by Ron Cook
As we come around the year to the Thanksgiving season, a story is brought to mind of a lady who celebrates Life by fully living hers each day. Some of us may encounter trials and hardships in our life. We struggle through them and try to keep a smile on our face. Others, like Peggy (Lebrun) Smith of Campti, Louisiana, have faced many difficulties, yet have never lost their ever-present smile. Peggy is an ordinary person who does ordinary things, yet she has done them in extraordinary ways.
I met Peggy a few years ago through Father Dan Cook. She was, and still is, the very capable Secretary of the Catholic Church of the Nativity of the Blessed Virgin Mary in Campti. Father Dan was the pastor in Campti for a few years when part of this story took place. Peggy helped run the parish for him during his tenure there. We stayed a few days enjoying her hospitality and her warmth. Peggy, also, was my contact person for the Natchitoches Tribe story we did last month. She currently acts as the Tribal Treasurer.
Peggy (Lebrun) Smith was born in Jonesboro, Louisiana on December 11, 1958. She was the first girl after six boys in a both-parent Native American family. She attended an ancestral school in Black Lake during the days of segregation, and then was bused 20 miles when the public schools became integrated in the 1960’s. She is still married to her high school sweetheart, Ronald Smith. Peggy graduated Salutatorian of her class in 1976.
During her junior and senior years of high school in Campti, Peggy started working in a summer program at the post office. This would lead to a part time job that eventually lead to a full time job as Postmaster. Peggy recalls her 21 years as, “Caring and loving the people. Becoming a confidant in the daily conversations about life, death, divorces, sickness, births, weddings and birthdays. She was a friend to the poor, the lonely and the rich.”
Peggy then began another service career in 1980 when she started volunteering at the Nativity of the Blessed Virgin Mary Catholic Church in Campti. This would soon lead to a full time position as the secretary for this church serving under twelve different pastors, and still working there today.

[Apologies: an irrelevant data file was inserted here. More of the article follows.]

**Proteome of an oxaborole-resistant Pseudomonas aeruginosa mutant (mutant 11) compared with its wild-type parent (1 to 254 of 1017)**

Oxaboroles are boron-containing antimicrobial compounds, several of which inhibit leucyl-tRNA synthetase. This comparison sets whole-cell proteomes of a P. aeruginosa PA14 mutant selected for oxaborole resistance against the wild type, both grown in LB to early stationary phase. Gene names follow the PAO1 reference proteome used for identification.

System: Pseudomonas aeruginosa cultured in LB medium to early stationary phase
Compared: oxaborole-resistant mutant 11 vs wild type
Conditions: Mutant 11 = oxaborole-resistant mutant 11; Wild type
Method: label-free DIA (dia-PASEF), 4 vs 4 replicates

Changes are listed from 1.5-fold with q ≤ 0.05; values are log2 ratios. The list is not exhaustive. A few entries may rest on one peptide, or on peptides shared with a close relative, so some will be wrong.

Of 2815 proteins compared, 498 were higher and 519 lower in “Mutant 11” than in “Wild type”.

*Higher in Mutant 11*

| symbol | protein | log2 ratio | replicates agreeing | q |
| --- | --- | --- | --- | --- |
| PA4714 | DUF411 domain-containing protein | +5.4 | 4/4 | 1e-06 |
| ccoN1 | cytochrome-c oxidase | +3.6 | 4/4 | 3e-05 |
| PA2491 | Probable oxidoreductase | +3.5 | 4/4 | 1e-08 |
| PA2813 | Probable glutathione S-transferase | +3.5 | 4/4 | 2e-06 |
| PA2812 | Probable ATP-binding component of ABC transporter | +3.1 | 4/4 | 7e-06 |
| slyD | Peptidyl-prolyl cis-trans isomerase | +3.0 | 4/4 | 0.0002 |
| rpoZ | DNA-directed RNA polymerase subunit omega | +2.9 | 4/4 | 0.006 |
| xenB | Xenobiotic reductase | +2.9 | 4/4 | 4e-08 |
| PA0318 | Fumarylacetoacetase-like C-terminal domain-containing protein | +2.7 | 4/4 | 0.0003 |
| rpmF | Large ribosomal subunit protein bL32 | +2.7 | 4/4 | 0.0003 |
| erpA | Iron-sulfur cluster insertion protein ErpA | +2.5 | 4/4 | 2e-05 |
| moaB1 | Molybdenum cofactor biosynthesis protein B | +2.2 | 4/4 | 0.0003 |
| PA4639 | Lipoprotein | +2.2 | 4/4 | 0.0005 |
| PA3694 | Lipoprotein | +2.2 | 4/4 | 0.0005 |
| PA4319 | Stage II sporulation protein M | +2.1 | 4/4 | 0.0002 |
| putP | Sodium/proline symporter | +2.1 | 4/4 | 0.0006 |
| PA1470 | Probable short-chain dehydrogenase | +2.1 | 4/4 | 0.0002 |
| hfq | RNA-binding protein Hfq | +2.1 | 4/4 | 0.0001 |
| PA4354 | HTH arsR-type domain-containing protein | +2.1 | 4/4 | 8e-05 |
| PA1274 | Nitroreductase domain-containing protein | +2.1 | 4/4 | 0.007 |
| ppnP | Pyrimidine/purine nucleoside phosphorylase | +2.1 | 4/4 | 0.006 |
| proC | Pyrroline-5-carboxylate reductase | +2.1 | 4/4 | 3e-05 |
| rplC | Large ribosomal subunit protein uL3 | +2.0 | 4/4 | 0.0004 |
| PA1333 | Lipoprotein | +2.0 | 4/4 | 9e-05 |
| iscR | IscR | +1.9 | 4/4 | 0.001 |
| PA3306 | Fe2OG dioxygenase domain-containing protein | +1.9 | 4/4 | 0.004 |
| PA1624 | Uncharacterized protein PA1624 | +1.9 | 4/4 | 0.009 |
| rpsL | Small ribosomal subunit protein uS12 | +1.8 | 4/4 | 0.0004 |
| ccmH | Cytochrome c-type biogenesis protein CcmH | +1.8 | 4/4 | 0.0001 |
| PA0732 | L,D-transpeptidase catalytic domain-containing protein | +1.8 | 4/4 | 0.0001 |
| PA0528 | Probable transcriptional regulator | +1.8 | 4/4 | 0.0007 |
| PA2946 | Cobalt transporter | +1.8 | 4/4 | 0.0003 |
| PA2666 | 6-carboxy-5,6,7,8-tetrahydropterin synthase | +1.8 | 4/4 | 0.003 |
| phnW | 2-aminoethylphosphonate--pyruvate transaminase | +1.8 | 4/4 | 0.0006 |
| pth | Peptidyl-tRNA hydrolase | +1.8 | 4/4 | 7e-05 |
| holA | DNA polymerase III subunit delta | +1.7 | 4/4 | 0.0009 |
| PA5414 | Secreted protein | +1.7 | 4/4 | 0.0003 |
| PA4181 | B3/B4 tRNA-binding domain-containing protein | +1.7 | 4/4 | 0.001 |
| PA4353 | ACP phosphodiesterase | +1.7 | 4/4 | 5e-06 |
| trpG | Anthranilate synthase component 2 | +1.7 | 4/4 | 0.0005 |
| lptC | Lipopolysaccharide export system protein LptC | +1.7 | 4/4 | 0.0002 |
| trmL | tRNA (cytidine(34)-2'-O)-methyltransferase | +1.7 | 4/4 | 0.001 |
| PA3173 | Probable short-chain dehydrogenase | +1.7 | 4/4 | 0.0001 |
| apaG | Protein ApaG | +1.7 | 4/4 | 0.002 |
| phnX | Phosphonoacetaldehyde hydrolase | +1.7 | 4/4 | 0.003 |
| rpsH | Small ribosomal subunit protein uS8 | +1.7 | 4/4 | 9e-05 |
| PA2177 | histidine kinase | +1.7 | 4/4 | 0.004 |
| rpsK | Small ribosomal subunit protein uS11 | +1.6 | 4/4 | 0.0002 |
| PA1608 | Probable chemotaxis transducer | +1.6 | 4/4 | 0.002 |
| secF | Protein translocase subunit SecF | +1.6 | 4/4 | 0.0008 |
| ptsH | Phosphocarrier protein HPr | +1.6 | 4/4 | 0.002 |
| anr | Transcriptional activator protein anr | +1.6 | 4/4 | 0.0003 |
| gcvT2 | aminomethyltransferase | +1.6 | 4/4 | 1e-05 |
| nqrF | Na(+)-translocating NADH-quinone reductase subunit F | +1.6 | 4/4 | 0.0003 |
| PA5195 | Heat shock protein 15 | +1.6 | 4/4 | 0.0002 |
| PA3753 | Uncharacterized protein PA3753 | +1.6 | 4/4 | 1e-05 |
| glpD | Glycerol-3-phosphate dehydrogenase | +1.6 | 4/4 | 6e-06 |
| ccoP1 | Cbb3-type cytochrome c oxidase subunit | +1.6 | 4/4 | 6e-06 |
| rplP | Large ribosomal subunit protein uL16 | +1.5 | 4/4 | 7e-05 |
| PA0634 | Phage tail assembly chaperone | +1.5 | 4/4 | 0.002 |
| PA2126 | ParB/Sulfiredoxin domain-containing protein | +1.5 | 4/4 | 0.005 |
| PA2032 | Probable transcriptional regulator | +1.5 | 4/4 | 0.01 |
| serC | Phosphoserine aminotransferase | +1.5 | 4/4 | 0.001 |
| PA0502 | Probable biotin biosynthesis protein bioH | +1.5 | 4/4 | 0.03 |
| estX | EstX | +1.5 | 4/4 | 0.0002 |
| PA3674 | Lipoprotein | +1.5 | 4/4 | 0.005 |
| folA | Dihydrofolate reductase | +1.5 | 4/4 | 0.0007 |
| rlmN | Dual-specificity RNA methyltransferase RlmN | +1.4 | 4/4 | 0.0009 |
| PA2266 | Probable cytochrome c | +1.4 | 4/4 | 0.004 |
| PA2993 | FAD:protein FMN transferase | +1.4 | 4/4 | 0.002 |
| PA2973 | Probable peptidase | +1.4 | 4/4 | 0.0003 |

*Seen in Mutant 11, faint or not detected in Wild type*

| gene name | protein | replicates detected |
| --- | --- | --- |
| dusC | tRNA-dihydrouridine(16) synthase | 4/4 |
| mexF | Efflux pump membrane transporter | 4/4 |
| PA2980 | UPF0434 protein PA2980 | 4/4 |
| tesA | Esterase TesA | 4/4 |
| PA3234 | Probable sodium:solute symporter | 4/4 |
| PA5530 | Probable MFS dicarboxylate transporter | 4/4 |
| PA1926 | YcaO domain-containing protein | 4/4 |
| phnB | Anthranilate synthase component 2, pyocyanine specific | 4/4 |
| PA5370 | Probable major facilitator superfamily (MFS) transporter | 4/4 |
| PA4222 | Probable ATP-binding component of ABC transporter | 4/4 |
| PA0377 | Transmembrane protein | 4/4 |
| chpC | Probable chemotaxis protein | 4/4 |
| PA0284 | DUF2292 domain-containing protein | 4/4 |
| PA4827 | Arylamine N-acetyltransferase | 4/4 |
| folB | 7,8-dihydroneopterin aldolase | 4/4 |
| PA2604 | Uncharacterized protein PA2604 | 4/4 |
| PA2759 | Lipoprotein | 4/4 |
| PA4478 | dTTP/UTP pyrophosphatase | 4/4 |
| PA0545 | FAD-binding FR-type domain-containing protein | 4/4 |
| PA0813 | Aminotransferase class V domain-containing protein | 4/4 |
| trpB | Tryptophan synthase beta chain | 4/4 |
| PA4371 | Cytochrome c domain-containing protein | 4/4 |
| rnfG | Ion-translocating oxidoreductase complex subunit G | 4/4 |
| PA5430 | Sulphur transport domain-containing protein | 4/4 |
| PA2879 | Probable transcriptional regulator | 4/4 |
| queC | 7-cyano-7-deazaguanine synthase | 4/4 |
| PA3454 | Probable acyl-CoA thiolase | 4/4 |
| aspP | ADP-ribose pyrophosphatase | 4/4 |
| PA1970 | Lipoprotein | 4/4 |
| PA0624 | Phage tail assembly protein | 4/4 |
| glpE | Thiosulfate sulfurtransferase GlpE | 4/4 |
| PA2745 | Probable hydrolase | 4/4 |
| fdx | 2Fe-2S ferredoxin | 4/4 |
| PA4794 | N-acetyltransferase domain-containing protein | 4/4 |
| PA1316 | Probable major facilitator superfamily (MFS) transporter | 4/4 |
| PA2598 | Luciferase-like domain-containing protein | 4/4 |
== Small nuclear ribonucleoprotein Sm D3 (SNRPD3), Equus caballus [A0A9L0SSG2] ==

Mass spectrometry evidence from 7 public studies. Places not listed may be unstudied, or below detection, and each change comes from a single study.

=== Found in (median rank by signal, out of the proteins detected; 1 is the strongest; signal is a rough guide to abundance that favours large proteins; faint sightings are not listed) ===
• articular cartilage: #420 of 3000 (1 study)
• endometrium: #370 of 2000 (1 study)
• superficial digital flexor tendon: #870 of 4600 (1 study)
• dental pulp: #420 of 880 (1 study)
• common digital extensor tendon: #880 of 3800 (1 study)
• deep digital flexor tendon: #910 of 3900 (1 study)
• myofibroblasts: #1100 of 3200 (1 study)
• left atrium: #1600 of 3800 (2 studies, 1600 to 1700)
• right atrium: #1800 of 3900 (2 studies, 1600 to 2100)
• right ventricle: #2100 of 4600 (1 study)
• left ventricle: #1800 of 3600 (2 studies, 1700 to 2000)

On September 10, 2000, the 169th feast day of the Nativity of the Blessed Virgin Mary, while at the Catholic Church of the same name, Peggy had her first brain aneurysm attack. This was to be the first of four aneurysms and three surgeries! A brain aneurysm is a ballooning and a rupturing of an artery in the brain. Peggy should not have survived the first aneurysm, but went on to miraculously survive three more! All of the people in Campti, and many people in Natchitoches Parish, prayed for her recovery. Peggy remembers that it took about 10 years for her to recover, as much as she could, from the brain attacks. She continues to have a little weakness in her left hand, side and leg, yet she has persevered with her joyous smile and her joyously restored and renewed attitude towards life. The aneurysms incurred other side effects that Peggy continues to face each day giving thanks for her ability to continue to serve her community, her tribe and her spiritual beliefs.
Peggy continues to serve and flourish today. She’s an example of Hope in a hopelessly secular society. She is an example of love in the face of difficult circumstances. She is a prime example of an everyday hero doing everyday things with extraordinary energy and faith. She’s a wonderful example of the Louisiana spirit that thrives and permeates so many Everyday Heroes in this wonderful state.
Footnote: We find knowing Peggy is a humbling experience. She never lets her disability get in her way! For the last ten years, she has continued to serve her church as Secretary on a volunteer basis and is always willing to share her spirit, energy and giving nature with her community. It is a privilege to honor you, Peggy!